Dreo Pilot Max S review: A smart ventilator at an equally smart price

Dreo Pilot Max S

MSRP $130.00

“The Pilot Max S allows users to control their smart fan with their voice, as well as up to 12 different speed settings – but that level of granularity just doesn’t seem like enough to justify the price.”

Advantages

  • Easy setup and installation

  • Smooth and responsive control

The inconvenients

  • Lack of features beyond the basics

  • Unattractive design

With summer in full swing in many parts of the country (and bringing heat waves), you need to stay cool, especially if you have second floors in your home that aren’t as optimized. This is the struggle I face; my upstairs loft is a playroom, perfect for spending the hours on a humid July day, but it easily stays five degrees warmer than the rest of the house.

The Dreo smart fan next to a table.

As long as I’m using a fan it’s perfectly comfortable – but the problem comes at night when I’m crawling in bed and hear the fan upstairs. The last thing I want is to go back up there and turn everything off. That’s where the Dreo Pilot Max S comes in. It’s a connected smart fan that can be controlled via my phone, Amazon Alexa, or Google Assistant, and does a great job of pounding me with air. Fresher. It’s just a shame it couldn’t do anything to keep my palms dry during some of the toughest times in Tunic.

Setup and Installation

There’s not much to installing a smart fan. The trickiest part of the whole process was attaching the base, and even that took less than 30 seconds. The entire Pilot Max S is assembled right out of the box; even the bracket only needed to be clicked in and secured at the bottom. The hardest part was finding the included remote, which didn’t have its own packaging and ended up at the bottom of the box among a pile of packing supplies.

Setting up the Dreo Pilot Max S was as easy as pressing the Wi-Fi button on top of the fan for three seconds until it became discoverable in the app. After that, I just needed to press a few buttons to do the rest of the process. Straightforward and simple, just like setting up a smart home device should be.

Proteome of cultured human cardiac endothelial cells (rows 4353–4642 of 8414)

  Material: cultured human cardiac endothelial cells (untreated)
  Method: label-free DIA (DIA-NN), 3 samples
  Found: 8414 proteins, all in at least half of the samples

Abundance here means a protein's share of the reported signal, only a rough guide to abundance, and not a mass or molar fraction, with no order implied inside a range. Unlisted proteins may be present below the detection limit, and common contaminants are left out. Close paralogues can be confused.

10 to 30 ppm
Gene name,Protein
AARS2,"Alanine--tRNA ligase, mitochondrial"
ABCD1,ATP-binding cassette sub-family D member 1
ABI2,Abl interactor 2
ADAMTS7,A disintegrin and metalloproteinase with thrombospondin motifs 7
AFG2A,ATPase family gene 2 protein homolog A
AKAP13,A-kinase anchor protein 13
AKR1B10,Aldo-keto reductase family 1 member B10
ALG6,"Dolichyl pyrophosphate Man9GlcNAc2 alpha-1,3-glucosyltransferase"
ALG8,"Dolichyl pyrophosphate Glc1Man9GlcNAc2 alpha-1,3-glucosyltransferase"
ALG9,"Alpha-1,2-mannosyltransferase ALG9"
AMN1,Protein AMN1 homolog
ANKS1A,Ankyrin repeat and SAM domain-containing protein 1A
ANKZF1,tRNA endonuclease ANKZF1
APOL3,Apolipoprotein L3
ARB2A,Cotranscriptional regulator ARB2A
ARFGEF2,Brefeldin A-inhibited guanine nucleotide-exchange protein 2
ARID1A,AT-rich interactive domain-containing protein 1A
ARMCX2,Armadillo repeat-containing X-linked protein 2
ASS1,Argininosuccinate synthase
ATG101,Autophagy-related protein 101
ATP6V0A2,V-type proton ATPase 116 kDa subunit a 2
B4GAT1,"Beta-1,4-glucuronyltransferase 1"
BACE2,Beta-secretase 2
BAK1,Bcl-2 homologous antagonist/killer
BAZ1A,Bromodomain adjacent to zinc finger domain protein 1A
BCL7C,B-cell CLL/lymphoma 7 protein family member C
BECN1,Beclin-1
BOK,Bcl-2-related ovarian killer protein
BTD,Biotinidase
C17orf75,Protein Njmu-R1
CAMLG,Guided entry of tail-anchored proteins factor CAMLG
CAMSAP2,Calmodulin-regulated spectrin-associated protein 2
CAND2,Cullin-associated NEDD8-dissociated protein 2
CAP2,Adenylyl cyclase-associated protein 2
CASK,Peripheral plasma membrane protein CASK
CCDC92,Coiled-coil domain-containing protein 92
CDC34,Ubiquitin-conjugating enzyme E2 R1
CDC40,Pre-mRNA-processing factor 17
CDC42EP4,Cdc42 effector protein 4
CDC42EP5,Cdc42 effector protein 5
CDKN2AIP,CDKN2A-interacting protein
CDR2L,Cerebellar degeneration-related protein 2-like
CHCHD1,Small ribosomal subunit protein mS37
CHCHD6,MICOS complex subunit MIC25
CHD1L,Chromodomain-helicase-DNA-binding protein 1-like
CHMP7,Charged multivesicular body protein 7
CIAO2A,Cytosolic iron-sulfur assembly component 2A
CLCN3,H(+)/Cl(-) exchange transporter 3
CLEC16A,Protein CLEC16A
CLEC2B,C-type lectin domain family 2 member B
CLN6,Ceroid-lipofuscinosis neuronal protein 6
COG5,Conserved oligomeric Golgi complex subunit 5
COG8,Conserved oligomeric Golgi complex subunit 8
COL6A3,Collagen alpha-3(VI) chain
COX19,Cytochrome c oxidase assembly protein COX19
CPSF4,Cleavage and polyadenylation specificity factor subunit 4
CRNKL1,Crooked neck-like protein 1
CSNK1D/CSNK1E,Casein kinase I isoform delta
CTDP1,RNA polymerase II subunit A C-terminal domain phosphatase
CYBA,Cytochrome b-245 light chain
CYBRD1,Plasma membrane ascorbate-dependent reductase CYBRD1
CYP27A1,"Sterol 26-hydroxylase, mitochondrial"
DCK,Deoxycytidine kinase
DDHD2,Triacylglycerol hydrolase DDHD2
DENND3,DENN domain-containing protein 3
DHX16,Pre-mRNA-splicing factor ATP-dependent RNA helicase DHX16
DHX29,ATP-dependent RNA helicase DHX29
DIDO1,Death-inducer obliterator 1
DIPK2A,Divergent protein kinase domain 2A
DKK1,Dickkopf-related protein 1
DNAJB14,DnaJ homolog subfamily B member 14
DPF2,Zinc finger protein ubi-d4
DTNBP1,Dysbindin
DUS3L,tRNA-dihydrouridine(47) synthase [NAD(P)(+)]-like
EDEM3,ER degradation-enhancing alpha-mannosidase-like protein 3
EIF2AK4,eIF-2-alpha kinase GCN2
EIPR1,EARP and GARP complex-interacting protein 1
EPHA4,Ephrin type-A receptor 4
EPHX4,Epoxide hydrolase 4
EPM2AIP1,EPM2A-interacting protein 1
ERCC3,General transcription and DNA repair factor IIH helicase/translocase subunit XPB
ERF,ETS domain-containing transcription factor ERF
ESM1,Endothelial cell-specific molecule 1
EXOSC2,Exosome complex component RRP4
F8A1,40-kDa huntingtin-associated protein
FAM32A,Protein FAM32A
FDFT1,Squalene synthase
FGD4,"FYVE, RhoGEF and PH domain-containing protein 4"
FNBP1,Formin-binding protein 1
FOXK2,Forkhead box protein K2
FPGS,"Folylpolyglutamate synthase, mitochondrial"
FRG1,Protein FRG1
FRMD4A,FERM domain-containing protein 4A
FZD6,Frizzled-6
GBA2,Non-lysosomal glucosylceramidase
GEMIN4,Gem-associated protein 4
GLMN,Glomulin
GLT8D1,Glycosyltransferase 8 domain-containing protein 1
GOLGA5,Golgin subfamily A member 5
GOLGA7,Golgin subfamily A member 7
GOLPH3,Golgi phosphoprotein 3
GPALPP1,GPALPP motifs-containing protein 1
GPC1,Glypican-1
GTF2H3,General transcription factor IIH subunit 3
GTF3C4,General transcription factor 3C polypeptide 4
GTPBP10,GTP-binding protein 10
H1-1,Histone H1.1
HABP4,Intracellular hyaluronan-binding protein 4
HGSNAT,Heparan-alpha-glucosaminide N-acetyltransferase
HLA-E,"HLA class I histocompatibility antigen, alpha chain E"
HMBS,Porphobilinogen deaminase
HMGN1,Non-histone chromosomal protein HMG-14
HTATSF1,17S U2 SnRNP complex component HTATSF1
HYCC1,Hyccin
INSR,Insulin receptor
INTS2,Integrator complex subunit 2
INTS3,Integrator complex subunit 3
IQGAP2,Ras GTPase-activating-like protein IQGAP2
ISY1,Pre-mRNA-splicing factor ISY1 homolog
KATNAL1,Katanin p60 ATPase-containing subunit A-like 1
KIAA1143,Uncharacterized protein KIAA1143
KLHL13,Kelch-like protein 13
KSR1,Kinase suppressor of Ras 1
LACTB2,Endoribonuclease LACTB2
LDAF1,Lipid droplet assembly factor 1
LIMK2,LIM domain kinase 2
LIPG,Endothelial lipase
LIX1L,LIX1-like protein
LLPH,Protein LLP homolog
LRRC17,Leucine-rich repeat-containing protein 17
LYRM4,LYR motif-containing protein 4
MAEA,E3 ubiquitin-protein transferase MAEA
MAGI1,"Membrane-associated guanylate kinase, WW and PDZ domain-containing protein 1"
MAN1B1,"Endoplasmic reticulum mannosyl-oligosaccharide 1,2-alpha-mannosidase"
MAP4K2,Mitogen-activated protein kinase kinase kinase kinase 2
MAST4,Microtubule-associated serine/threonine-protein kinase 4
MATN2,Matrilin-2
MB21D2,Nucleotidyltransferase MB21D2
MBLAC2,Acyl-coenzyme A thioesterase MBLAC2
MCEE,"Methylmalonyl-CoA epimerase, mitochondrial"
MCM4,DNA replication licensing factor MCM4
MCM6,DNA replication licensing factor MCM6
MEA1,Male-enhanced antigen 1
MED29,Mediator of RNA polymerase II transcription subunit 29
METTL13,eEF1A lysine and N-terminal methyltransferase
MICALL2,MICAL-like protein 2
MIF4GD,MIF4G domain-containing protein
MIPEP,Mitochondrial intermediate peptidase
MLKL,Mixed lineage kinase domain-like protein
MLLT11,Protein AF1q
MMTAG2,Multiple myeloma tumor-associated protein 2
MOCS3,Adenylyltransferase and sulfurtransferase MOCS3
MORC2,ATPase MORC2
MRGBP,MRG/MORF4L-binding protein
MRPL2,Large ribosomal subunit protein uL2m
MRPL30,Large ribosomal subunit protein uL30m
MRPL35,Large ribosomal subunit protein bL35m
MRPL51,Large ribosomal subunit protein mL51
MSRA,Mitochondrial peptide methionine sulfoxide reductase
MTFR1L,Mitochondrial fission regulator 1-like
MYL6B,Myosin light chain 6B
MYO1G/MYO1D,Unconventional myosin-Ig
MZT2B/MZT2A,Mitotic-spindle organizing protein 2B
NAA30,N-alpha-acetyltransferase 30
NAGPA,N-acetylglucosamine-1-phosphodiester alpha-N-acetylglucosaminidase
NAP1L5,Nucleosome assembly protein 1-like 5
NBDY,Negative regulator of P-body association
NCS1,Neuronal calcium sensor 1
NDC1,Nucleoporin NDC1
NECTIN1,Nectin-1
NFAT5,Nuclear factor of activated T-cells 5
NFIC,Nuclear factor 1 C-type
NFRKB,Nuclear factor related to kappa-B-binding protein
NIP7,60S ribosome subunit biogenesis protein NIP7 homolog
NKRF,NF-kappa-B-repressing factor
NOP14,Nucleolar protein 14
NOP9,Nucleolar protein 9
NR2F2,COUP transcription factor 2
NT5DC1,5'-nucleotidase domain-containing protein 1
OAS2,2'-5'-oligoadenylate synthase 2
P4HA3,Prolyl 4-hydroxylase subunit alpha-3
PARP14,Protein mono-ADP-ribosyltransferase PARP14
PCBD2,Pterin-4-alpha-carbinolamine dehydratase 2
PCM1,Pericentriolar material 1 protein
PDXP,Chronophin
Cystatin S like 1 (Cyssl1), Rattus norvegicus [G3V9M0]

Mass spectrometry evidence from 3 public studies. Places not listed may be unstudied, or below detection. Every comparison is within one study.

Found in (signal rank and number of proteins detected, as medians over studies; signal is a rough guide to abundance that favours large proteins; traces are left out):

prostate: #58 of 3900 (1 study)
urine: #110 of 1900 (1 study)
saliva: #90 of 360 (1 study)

Daily use

You can control the fan via built-in capacitive touch buttons, through the use of an included remote, via your phone, or with voice commands. That’s more than enough options for the average person; in most cases, I didn’t even bother to use my phone. I just sat down at my desk and grabbed the remote. Alexa came in handy for turning off the fan at night when I didn’t want to dig into a smartphone app.

The rest of the time? Honestly, once I set the fan speed I liked, I rarely touched the settings. I don’t use oscillation since I’m sitting in one spot, and since the fan is upstairs, the sleep setting wasn’t necessary.

The controls on the Dreo Smart Fan device.

One of the main selling points of the Dreo Pilot Max S is that it’s quiet. According to some branding and marketing elements, it’s “undetectable”. This is not entirely true. At low speeds, it’s so quiet you won’t even notice it. You won’t even feel the air on your skin. Of the 12 different fan speed options, I found 9 to be the ideal level. At level 12, you will definitely notice this. The fan looks like a jet preparing to roll down the runway.

App functionality

The app forgoes aesthetic appeal in favor of function. In most cases, I’d be fine with this design choice – but when there are so few features, it might not be a bad idea to make it a bit more attractive to look at.